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ECONOMY The leading indexes for 11 of the world's major industrial countries is growing at an annual rate of 1 percent, down from 4 percent six months ago, suggesting that global economic expansion will continue at a slow pace next year, according to a Conference Board survey released yesterday. Joint Economic Committee chairman Rep. Lee Hamilton (D) of Indiana called yesterday for a package of spending cuts and moderate tax increases to eliminate the federal budget deficit. Ice on the Mississippi River Wednesday forced the Coast Guard to ban nighttime barge traffic from Cairo, Ill., to the Arkansas-Louisiana border, disrupting heating oil, coal and grain shipments. In Argentina, President Carlos Menem on Wednesday signed a decree providing for the partial sale of the state-owned airlines and announced that similar decrees will be signed on Jan. 6, 1990, for the state railroads, telephone system, and electricity company.


President Bush is considering a Pentagon plan to station an aircraft carrier battle group and its air wing in the Caribbean Sea off of Colombia to help halt illicit drug exports, a senior administration official said Wednesday. Peru has resumed joint antidrug operations with the United States, a week after Peruvian President Alan Garcia halted the activity to protest the invasion of Panama, the US Justice Department said Wednesday. An Associated Press survey of police departments in 30 major US cities indicates a marked increase in murders in 1989. Police attribute much of the rise to drug-related violence.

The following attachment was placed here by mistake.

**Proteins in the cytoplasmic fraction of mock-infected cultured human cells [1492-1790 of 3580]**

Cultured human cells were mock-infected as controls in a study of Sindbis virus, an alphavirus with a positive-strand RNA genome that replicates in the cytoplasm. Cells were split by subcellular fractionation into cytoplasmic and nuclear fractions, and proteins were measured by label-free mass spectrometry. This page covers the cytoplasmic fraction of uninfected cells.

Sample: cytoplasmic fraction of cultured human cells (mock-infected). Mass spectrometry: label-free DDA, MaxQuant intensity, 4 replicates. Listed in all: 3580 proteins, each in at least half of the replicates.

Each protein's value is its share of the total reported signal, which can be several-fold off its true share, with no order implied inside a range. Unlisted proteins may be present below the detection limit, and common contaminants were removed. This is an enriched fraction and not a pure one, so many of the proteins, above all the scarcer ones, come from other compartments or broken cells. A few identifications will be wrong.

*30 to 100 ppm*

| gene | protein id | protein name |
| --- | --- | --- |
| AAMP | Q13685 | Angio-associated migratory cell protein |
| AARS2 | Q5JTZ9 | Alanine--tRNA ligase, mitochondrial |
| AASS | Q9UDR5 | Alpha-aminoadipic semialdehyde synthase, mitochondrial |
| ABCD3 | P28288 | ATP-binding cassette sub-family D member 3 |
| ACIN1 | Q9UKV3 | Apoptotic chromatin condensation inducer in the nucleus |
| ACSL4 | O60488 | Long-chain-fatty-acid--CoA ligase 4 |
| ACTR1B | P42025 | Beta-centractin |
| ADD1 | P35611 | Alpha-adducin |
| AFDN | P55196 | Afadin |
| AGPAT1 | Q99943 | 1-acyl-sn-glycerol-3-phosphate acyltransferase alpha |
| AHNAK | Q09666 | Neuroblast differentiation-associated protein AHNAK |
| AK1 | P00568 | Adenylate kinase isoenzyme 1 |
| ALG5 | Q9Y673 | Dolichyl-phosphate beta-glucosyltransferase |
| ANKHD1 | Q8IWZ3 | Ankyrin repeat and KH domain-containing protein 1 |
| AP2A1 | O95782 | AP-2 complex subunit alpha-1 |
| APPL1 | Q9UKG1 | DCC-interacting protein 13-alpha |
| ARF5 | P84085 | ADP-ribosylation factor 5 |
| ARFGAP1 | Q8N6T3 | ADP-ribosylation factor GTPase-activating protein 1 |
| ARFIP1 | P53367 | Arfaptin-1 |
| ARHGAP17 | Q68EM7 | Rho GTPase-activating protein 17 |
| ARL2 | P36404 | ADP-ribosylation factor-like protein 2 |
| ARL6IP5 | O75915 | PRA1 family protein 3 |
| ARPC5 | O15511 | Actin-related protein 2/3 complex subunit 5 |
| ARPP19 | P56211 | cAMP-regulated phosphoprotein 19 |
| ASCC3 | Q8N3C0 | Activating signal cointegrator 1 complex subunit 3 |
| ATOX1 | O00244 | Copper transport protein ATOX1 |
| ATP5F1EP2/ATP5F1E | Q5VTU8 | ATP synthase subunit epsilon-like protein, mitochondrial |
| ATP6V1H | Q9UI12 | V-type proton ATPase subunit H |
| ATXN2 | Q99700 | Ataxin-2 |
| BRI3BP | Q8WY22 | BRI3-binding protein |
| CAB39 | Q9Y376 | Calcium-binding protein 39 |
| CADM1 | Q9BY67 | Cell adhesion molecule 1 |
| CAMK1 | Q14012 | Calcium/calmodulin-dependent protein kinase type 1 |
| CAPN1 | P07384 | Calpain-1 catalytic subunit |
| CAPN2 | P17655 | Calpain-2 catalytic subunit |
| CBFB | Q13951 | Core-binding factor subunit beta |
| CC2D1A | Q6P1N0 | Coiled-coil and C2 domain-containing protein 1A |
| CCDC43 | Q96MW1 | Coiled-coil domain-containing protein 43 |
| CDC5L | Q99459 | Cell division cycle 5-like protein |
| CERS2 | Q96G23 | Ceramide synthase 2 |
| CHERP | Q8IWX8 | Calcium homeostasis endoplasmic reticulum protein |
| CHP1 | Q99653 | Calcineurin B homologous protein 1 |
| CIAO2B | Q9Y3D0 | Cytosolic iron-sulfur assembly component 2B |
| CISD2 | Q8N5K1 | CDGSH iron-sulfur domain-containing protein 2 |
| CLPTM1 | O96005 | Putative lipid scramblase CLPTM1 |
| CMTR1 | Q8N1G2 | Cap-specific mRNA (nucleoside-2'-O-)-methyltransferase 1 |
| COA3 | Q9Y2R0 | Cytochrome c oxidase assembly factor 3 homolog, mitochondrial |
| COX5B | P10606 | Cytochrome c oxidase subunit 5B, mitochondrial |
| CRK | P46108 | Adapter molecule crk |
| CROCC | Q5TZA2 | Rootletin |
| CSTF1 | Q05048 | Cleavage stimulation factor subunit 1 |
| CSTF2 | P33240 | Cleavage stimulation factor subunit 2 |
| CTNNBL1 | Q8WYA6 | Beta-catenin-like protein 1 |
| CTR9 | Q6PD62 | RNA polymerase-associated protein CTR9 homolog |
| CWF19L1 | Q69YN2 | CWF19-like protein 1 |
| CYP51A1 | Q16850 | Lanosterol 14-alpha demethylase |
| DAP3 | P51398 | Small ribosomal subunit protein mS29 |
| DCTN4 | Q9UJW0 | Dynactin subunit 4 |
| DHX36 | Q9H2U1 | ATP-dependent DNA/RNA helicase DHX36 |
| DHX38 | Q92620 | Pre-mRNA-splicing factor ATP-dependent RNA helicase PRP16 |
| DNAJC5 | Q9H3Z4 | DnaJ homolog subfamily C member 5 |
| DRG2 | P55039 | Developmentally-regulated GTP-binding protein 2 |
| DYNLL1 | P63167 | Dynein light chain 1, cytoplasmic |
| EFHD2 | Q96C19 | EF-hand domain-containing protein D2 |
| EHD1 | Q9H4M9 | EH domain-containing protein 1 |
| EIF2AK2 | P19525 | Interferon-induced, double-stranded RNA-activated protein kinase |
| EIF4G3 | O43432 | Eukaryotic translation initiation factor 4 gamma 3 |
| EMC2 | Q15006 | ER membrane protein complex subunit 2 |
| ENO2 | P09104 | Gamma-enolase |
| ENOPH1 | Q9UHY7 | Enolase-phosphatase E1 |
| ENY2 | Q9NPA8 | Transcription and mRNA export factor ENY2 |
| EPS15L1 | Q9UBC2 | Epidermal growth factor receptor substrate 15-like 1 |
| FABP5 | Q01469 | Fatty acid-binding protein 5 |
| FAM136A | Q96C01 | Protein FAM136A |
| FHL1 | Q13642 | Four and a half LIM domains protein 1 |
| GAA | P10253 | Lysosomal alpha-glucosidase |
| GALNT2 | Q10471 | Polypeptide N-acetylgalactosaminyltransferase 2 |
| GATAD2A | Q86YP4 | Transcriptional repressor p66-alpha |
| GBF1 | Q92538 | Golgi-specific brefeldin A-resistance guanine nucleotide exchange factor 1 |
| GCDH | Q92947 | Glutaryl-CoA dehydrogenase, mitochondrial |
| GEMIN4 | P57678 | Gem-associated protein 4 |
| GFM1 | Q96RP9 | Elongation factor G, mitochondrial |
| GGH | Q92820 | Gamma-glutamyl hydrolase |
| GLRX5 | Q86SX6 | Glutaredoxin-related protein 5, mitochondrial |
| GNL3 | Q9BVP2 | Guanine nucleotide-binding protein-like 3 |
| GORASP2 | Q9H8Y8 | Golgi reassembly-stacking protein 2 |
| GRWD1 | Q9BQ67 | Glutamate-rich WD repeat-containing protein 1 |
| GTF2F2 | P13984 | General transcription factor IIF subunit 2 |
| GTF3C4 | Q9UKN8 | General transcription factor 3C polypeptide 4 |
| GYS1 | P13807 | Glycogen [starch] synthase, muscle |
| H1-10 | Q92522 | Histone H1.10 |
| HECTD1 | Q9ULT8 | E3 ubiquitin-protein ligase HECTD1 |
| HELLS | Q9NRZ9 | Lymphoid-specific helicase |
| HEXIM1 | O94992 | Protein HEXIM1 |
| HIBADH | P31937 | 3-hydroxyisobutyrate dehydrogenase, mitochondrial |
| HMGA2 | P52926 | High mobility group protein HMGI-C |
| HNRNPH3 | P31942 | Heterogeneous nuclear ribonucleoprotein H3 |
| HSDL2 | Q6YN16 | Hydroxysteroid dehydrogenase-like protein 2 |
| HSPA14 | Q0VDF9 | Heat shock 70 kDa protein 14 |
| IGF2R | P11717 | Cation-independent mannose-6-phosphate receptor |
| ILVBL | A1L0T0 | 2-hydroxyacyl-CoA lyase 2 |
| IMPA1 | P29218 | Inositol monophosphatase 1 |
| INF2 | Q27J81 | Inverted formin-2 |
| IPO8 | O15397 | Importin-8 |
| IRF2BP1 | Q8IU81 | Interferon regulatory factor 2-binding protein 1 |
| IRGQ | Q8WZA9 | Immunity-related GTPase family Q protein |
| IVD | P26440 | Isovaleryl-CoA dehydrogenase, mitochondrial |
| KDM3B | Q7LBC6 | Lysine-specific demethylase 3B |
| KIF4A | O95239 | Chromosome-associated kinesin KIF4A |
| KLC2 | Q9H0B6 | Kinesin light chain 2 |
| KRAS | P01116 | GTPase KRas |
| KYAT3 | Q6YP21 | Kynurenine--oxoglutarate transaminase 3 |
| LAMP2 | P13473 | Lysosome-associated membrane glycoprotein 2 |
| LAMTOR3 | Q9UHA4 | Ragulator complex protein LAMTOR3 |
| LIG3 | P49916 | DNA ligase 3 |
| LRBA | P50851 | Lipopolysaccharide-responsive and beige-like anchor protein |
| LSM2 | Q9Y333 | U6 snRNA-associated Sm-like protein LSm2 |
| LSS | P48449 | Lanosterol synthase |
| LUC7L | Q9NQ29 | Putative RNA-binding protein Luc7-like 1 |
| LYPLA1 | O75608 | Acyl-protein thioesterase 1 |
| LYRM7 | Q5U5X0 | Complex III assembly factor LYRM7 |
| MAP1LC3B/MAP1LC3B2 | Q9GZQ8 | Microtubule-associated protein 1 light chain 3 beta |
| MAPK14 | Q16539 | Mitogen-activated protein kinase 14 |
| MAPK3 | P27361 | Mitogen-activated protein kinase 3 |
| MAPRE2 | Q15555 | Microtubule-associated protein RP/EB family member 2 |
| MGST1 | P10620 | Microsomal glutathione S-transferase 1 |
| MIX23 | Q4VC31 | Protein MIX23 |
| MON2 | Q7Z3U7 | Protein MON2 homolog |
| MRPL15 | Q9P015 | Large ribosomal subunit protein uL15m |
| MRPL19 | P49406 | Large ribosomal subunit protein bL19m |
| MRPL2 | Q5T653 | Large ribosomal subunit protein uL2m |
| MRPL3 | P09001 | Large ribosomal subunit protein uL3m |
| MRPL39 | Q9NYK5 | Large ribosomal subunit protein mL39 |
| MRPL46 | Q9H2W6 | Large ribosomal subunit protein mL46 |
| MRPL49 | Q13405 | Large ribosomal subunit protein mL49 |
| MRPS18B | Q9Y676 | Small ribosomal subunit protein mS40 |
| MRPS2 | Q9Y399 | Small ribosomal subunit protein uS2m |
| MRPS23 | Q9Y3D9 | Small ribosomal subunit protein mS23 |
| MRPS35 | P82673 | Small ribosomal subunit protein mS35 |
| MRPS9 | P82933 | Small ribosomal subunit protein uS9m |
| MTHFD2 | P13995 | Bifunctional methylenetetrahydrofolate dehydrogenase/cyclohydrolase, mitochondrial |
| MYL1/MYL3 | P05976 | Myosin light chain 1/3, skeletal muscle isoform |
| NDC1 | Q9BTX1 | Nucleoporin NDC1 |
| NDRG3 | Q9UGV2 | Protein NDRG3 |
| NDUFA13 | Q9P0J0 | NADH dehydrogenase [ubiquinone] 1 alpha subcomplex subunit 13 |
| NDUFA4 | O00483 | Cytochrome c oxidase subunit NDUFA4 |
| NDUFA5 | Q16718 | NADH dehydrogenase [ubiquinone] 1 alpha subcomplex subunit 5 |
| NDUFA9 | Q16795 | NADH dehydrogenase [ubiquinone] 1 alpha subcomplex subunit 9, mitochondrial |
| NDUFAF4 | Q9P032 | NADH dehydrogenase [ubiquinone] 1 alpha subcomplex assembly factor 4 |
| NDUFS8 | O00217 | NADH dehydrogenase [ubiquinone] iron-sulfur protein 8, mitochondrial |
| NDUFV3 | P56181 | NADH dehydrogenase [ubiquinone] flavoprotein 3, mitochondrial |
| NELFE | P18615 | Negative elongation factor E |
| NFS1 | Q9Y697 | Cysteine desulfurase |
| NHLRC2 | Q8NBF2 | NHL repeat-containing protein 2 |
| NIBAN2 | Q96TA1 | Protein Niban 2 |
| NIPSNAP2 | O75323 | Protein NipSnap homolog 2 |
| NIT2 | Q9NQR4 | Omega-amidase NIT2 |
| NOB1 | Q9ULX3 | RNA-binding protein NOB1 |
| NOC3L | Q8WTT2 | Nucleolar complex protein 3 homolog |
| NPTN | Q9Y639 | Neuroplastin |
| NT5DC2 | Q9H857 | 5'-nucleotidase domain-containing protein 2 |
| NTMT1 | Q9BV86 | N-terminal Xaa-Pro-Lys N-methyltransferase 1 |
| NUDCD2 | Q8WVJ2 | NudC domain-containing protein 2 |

The East German government is considering reducing compulsory military service from 18 to 12 months and introducing a civilian alternative, Defense Minister Theodor Hoffmann said in an interview published Thursday. In Poland, Solidarity lawmakers proposed constitutional amendments Wednesday that would restore the country's prewar name of Republic of Poland and remove 19 other articles, including one declaring Poland a socialist state and another establishing the Communist Party's leading role in state affairs. In Bulgaria, the ruling Communist Party and the opposition Union of Democratic Forces agreed Wednesday to hold talks on the nation's future government. As a result, the independent trade union Support called off strikes scheduled for yesterday.


After a 12-year break, Egypt and Syria announced Wednesday that they have renewed diplomatic ties. Analysts say the rapprochement gives Egyptian President Hosni Mubarak greater credibility as the region's leading mediator in the Arab-Israeli conflict. Israel says Syria is no closer to making peace with the Jewish state because of the event. But one government minister said he hoped Cairo would influence Damascus to adopt more moderate policies toward Israel.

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